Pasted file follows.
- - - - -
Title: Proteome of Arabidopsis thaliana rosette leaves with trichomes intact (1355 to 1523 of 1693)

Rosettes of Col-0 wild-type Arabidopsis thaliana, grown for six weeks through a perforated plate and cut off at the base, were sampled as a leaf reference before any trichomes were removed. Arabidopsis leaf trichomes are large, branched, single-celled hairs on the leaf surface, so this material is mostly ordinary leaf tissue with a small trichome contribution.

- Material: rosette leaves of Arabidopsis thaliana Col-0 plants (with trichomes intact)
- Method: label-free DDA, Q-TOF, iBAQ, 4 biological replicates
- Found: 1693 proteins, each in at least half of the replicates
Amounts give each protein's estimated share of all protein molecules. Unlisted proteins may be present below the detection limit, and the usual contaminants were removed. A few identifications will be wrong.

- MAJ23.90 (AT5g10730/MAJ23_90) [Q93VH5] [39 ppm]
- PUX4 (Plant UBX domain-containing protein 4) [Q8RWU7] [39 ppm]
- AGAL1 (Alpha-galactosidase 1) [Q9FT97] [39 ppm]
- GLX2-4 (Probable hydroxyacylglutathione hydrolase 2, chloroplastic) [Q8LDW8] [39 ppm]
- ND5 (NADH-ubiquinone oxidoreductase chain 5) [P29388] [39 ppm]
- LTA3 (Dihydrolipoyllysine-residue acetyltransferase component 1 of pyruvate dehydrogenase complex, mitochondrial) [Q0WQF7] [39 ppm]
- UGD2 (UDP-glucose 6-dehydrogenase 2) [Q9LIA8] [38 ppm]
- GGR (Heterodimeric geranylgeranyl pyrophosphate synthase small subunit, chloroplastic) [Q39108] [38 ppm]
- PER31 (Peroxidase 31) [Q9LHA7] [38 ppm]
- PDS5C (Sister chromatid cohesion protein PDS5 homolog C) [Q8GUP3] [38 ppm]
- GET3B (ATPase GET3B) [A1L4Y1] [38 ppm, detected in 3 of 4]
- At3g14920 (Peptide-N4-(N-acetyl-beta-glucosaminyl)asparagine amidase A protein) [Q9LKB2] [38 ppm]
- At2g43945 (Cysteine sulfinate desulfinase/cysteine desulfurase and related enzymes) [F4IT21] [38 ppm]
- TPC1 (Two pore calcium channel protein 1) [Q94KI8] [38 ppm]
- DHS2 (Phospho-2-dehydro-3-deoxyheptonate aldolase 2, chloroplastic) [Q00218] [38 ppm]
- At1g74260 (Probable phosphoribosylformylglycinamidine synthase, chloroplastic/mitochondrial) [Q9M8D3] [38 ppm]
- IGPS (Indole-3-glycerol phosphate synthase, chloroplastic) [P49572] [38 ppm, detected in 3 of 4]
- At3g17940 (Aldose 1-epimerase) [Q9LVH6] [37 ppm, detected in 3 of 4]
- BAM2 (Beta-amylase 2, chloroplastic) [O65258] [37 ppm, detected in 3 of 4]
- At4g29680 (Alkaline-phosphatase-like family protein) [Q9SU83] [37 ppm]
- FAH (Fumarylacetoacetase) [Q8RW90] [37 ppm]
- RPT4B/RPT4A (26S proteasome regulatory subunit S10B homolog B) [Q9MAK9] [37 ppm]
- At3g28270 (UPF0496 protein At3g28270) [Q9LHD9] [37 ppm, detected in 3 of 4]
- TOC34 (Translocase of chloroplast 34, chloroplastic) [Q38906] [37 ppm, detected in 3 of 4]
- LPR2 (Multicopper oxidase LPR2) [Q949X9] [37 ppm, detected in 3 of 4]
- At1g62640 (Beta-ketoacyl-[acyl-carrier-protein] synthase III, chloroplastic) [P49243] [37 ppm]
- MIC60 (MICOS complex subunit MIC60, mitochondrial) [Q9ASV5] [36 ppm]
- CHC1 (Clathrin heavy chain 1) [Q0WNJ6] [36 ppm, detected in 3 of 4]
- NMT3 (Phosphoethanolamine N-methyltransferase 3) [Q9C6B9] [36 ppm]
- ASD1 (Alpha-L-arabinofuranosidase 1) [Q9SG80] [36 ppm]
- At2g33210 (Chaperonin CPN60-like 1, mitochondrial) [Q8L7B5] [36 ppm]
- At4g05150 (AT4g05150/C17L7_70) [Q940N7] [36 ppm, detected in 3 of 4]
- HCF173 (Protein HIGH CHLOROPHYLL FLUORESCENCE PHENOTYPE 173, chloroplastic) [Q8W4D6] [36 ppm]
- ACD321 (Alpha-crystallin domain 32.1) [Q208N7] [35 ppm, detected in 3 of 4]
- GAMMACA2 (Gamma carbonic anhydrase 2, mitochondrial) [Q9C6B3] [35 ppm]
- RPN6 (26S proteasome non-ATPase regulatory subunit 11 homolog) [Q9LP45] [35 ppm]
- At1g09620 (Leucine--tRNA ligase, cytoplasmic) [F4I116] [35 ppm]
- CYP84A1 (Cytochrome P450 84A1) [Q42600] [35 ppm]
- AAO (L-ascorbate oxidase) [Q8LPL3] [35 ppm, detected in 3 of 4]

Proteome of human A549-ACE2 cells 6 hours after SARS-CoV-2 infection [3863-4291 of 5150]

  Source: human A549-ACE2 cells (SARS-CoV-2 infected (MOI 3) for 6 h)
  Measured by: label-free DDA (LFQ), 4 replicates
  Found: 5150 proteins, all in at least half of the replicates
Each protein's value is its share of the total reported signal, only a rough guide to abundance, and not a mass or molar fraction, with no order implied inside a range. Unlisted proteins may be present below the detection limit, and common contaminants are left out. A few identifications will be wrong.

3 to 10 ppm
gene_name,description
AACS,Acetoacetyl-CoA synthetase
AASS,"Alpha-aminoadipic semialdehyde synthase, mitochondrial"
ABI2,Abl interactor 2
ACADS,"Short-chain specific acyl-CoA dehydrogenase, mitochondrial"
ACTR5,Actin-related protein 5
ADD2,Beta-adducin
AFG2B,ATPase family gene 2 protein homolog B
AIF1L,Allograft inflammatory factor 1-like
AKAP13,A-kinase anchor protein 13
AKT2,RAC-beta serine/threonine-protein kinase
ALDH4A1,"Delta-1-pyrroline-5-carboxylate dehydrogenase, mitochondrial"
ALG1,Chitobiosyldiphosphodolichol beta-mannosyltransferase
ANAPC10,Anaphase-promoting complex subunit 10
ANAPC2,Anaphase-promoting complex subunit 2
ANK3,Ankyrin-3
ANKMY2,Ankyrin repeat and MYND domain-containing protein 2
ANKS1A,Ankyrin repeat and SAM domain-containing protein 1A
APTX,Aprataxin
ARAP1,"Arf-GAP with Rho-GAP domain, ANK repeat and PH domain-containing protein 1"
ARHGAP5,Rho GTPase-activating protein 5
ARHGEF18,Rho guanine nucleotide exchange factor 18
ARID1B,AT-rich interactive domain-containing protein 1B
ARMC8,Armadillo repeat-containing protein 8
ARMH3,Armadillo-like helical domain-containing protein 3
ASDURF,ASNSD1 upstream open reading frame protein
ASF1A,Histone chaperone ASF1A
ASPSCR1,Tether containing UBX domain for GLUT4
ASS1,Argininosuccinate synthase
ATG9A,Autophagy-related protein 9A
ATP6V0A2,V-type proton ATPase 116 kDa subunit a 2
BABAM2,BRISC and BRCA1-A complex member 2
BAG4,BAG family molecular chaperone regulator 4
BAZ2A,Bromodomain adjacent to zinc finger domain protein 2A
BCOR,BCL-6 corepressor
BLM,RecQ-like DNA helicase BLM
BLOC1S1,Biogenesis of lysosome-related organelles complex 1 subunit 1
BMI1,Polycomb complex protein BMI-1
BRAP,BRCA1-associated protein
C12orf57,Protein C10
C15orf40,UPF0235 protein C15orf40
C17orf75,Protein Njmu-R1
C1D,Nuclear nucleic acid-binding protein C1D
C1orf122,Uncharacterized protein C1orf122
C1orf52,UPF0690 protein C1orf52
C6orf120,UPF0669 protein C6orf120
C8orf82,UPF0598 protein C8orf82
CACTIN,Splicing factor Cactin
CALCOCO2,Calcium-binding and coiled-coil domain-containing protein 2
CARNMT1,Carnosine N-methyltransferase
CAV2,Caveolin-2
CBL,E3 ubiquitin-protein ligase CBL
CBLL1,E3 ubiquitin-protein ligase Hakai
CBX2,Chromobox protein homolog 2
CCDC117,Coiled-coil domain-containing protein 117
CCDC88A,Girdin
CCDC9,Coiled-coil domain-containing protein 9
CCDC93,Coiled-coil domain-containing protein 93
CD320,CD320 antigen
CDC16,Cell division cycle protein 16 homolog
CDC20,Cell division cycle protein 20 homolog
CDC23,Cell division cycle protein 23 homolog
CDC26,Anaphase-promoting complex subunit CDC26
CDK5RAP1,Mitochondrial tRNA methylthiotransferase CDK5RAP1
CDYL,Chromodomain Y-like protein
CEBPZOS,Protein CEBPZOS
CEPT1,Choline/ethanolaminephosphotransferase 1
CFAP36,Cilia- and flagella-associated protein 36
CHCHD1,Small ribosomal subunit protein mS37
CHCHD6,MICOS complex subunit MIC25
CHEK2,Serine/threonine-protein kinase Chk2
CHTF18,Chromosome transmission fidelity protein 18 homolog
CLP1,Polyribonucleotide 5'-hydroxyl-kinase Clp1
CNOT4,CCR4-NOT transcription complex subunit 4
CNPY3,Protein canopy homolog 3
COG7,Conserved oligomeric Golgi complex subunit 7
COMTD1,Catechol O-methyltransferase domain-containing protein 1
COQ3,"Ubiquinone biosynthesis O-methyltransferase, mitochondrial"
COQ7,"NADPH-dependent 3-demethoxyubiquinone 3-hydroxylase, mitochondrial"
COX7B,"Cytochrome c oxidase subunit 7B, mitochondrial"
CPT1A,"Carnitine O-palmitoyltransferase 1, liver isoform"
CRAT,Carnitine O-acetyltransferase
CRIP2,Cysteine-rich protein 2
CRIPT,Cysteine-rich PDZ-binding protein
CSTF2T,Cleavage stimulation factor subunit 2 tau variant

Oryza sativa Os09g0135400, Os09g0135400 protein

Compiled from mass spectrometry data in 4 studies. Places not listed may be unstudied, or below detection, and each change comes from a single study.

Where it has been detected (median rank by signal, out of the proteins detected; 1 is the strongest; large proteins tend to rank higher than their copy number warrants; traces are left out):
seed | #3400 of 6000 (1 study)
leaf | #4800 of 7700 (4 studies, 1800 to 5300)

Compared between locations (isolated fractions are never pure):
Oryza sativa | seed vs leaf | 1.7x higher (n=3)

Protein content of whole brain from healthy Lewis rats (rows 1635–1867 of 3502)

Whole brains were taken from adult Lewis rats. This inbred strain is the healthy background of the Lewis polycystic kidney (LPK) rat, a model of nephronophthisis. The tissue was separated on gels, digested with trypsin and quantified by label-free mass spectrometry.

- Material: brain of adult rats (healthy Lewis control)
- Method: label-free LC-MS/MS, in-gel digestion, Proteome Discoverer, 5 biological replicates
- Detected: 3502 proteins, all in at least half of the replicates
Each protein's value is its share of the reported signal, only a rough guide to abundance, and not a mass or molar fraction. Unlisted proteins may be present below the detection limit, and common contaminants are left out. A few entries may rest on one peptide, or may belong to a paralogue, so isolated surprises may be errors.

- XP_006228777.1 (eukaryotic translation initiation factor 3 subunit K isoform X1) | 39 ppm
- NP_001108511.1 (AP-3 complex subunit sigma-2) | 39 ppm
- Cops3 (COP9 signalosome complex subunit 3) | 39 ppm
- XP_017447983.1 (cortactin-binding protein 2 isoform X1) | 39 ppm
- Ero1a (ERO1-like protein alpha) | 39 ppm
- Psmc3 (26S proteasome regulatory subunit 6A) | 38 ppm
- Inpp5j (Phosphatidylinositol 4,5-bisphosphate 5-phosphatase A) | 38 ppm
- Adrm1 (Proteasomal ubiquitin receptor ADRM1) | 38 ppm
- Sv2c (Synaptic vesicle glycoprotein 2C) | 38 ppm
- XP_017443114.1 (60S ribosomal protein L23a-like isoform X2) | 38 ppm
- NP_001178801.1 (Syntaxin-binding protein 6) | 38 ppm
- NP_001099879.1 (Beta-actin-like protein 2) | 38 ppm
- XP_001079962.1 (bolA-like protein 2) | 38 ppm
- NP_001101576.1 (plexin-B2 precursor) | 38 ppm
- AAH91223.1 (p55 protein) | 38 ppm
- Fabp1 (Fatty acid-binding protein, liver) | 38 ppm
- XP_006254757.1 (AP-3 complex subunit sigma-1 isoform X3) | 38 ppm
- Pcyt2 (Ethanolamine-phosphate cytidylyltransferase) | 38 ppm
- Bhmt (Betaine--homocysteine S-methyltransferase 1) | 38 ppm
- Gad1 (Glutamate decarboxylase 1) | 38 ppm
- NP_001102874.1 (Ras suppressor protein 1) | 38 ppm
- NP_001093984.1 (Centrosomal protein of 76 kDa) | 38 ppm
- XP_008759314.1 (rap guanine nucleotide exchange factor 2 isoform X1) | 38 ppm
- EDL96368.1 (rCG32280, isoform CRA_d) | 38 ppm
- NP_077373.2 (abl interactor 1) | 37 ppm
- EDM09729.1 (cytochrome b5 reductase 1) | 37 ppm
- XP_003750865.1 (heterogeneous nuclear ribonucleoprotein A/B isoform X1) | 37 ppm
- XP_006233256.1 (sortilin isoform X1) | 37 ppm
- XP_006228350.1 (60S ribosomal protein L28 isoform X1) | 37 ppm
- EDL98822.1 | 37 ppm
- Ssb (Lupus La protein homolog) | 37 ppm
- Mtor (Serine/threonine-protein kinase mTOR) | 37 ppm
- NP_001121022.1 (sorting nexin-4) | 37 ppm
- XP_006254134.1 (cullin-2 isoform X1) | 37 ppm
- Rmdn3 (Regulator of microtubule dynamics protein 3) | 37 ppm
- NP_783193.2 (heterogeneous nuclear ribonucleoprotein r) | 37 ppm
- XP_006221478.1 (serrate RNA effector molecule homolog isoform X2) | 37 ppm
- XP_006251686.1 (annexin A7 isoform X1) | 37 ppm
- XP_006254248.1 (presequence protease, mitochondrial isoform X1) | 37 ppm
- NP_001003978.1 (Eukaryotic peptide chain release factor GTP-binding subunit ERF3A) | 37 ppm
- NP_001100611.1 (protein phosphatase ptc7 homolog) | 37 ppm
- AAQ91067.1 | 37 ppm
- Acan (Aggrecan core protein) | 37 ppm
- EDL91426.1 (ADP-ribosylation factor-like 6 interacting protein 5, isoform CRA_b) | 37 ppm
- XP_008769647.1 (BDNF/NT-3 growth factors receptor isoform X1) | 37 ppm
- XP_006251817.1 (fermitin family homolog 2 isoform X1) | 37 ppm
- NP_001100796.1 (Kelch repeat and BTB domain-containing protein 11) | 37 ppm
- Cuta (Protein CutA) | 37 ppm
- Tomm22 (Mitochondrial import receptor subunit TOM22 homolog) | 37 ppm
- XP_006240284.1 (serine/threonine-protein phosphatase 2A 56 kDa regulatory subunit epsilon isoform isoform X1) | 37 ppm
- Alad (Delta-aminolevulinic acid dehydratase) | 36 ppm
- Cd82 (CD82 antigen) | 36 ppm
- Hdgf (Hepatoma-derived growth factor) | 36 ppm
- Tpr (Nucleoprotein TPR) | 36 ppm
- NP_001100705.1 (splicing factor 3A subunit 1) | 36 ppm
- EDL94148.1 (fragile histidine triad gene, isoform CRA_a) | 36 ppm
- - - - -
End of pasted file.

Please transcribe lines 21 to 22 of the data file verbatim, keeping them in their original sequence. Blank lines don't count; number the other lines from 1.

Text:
- DHS2 (Phospho-2-dehydro-3-deoxyheptonate aldolase 2, chloroplastic) [Q00218] [38 ppm]
- At1g74260 (Probable phosphoribosylformylglycinamidine synthase, chloroplastic/mitochondrial) [Q9M8D3] [38 ppm]